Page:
Outdoor spray booth version 2.0: I unhooked the swings from our old swing set and took advantage of the existing hooks. Thank goodness we still have this, even though it's a hassle to mow around and I haven't played on it for years.
Um, excuse me, what is this? Some of the paint wrinkled up a little when I applied the clear coat. After it cured, I sanded it smoother and painted over the spots. Also, the new gear cable screw thing came in the mail. Cool.
Frame has been smoothed out as much as possible. I'm assuming the old paint is strong enough to hold new layers; I wasn't repainting because it was weak, but rather because of all the rust pits where it was chipped off.
I'm rather proud of my mask job, haha. I do not have the proper tools, even a proper work table to get the cotters out of the crank. I hung the frame from two hooks on the swing set with twine threaded through the seat bolt hole.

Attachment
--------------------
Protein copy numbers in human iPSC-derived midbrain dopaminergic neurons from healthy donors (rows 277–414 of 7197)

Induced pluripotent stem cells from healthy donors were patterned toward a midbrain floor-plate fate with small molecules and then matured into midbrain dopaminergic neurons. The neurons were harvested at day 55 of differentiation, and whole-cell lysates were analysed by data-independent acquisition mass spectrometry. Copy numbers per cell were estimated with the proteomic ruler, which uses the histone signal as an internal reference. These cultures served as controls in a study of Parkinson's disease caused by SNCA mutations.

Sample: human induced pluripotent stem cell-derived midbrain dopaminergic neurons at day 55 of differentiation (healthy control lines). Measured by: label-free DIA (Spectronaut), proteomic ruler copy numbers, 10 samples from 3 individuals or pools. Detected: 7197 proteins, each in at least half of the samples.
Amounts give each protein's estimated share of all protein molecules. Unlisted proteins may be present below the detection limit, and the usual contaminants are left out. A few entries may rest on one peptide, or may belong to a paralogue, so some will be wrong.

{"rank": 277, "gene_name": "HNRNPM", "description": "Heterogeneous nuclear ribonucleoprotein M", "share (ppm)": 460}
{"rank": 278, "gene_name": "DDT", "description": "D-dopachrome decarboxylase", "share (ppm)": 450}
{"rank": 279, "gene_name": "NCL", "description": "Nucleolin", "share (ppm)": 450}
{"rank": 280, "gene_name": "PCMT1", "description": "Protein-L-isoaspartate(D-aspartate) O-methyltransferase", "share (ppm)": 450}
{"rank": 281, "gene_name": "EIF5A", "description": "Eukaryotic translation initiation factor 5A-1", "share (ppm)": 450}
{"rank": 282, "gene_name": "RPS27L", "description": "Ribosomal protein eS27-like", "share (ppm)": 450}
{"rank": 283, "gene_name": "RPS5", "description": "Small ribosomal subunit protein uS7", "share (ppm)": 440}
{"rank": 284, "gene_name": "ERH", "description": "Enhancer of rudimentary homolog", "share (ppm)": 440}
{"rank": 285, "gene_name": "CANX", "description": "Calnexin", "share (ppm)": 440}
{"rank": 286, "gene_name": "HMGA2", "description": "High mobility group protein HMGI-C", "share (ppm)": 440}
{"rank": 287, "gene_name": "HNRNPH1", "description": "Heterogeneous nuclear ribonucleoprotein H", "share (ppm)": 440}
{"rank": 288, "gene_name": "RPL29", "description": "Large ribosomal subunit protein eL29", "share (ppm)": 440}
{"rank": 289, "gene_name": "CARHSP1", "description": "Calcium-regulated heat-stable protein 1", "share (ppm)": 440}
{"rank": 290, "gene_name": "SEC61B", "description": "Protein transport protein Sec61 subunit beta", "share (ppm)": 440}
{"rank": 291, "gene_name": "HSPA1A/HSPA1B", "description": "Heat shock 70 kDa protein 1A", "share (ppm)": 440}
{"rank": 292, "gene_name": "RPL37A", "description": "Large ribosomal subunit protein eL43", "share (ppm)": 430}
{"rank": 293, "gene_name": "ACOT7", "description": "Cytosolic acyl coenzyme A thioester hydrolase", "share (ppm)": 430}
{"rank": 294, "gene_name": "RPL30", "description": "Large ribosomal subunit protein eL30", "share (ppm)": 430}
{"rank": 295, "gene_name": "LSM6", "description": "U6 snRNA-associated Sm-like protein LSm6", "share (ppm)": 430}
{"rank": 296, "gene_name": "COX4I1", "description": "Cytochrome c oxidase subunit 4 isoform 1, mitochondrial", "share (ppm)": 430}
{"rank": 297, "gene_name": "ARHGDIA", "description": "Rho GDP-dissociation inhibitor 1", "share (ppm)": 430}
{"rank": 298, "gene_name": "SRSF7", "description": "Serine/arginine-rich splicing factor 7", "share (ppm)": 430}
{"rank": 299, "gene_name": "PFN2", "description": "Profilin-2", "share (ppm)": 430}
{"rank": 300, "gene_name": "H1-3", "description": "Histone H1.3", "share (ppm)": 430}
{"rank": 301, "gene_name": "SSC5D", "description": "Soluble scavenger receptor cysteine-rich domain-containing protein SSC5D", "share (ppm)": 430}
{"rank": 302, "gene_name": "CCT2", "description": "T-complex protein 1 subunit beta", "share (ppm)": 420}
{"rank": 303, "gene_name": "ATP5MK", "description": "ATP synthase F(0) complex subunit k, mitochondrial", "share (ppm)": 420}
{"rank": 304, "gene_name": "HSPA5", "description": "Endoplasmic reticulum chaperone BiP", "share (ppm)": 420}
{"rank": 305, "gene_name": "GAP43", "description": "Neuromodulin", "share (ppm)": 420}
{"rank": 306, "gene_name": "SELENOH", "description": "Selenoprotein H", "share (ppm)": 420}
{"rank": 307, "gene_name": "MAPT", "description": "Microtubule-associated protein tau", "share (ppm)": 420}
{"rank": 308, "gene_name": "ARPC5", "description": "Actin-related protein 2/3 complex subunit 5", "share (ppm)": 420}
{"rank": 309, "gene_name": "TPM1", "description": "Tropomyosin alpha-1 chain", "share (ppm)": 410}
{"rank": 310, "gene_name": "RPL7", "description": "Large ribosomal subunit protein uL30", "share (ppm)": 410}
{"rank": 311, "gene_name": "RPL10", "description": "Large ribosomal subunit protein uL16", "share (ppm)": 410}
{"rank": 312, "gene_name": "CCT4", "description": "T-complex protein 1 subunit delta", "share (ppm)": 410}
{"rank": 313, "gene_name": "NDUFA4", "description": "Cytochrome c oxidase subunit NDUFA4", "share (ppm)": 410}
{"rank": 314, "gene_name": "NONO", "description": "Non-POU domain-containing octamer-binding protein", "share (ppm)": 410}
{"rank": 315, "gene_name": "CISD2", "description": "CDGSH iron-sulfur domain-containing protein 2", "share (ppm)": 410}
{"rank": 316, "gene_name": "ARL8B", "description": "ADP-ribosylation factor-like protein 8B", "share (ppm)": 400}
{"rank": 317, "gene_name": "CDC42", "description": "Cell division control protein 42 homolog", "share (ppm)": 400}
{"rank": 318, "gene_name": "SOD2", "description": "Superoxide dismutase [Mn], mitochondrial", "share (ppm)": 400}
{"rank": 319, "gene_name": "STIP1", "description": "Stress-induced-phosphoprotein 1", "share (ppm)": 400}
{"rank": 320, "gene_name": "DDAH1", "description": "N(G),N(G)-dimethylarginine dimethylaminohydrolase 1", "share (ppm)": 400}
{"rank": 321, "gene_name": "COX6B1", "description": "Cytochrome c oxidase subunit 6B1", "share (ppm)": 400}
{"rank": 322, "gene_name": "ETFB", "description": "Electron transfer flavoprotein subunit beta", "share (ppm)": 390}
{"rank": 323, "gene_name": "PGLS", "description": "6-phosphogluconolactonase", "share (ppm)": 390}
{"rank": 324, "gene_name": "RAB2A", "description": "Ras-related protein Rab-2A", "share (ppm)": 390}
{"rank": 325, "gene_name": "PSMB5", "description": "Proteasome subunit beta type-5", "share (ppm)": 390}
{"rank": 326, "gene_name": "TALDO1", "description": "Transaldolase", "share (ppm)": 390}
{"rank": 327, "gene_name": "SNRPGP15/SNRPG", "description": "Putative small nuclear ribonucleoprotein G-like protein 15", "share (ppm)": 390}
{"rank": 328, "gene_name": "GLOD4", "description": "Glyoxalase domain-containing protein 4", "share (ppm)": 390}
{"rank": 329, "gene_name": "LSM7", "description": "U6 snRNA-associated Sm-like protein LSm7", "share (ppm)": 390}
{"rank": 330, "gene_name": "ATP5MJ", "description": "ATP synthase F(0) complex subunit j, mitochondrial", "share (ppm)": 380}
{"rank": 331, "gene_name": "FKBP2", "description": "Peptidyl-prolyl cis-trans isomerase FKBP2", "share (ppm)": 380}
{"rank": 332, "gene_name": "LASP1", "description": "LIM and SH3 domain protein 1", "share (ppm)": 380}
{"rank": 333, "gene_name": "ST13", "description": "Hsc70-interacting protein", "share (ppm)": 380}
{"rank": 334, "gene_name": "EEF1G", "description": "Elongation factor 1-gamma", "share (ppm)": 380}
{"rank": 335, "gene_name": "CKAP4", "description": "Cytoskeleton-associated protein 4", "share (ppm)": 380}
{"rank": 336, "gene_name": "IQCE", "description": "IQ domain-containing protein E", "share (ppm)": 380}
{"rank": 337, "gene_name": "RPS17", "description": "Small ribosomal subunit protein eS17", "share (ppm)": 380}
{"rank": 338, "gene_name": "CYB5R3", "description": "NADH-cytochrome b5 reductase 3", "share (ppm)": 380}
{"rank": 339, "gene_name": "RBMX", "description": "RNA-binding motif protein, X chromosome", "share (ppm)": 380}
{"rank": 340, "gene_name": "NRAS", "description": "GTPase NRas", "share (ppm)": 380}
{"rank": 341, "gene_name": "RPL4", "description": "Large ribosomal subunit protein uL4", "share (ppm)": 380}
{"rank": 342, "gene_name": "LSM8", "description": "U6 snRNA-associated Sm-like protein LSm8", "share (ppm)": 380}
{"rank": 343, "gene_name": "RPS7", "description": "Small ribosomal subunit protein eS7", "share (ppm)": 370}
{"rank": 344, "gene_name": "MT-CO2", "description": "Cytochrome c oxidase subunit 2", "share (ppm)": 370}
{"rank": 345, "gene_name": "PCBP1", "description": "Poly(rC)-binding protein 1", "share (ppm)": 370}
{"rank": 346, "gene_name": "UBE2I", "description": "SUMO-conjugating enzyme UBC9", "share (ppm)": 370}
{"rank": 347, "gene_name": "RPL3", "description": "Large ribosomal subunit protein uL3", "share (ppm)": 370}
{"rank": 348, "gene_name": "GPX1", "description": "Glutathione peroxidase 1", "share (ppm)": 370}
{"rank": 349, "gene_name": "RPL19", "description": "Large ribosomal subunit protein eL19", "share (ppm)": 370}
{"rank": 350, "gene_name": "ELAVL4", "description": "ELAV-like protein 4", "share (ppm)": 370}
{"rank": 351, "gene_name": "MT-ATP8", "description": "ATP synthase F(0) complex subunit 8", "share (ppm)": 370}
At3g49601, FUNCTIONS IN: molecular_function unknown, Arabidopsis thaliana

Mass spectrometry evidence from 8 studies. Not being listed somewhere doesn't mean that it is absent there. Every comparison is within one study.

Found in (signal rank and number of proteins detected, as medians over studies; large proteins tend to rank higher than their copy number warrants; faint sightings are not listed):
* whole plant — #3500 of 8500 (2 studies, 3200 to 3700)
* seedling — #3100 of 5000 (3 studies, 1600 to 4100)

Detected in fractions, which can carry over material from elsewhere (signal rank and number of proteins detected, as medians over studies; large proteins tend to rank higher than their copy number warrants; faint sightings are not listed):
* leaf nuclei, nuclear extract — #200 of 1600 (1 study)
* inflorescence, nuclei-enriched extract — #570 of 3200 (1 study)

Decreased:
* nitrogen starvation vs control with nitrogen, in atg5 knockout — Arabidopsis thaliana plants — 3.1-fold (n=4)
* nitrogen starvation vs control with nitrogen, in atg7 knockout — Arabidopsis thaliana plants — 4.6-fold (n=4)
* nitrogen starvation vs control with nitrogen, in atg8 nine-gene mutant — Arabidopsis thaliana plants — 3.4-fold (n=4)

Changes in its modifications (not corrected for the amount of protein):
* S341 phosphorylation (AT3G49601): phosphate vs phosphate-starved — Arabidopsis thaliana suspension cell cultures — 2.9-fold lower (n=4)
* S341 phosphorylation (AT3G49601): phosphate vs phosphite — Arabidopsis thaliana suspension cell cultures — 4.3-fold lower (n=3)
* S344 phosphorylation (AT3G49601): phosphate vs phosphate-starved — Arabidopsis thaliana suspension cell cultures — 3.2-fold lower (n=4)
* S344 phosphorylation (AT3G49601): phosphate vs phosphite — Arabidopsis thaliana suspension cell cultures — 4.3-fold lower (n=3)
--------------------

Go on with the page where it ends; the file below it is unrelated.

I washed, primed, painted, and clear coated the frame all on day 13, each layer laid within one hour of the other based on the instructions. The frame ended up being the most well-done and quickest paint job of all the parts. Just as well, because it's the most important part.
I laid on the white paint more than one hour after painting the fender, but less than 24. I'm assuming that's what caused this paint to wrinkle up yet again. If I had another few days, it would have been easy to do this properly but my dad is rushing me for no reason to finish this and I have one day left. I scraped off the ruined white paint and respraying it made it look better, for the most part. Not sure how long the paint will last.
This is what car guys call a ten-foot paint job: It looks great when you see it from ten feet away, but you notice all of the imperfections once you get closer. I'm not sure what I'm going to do with the thick edge of the white part. I might clear coat it a little bit just to keep it from peeling from there.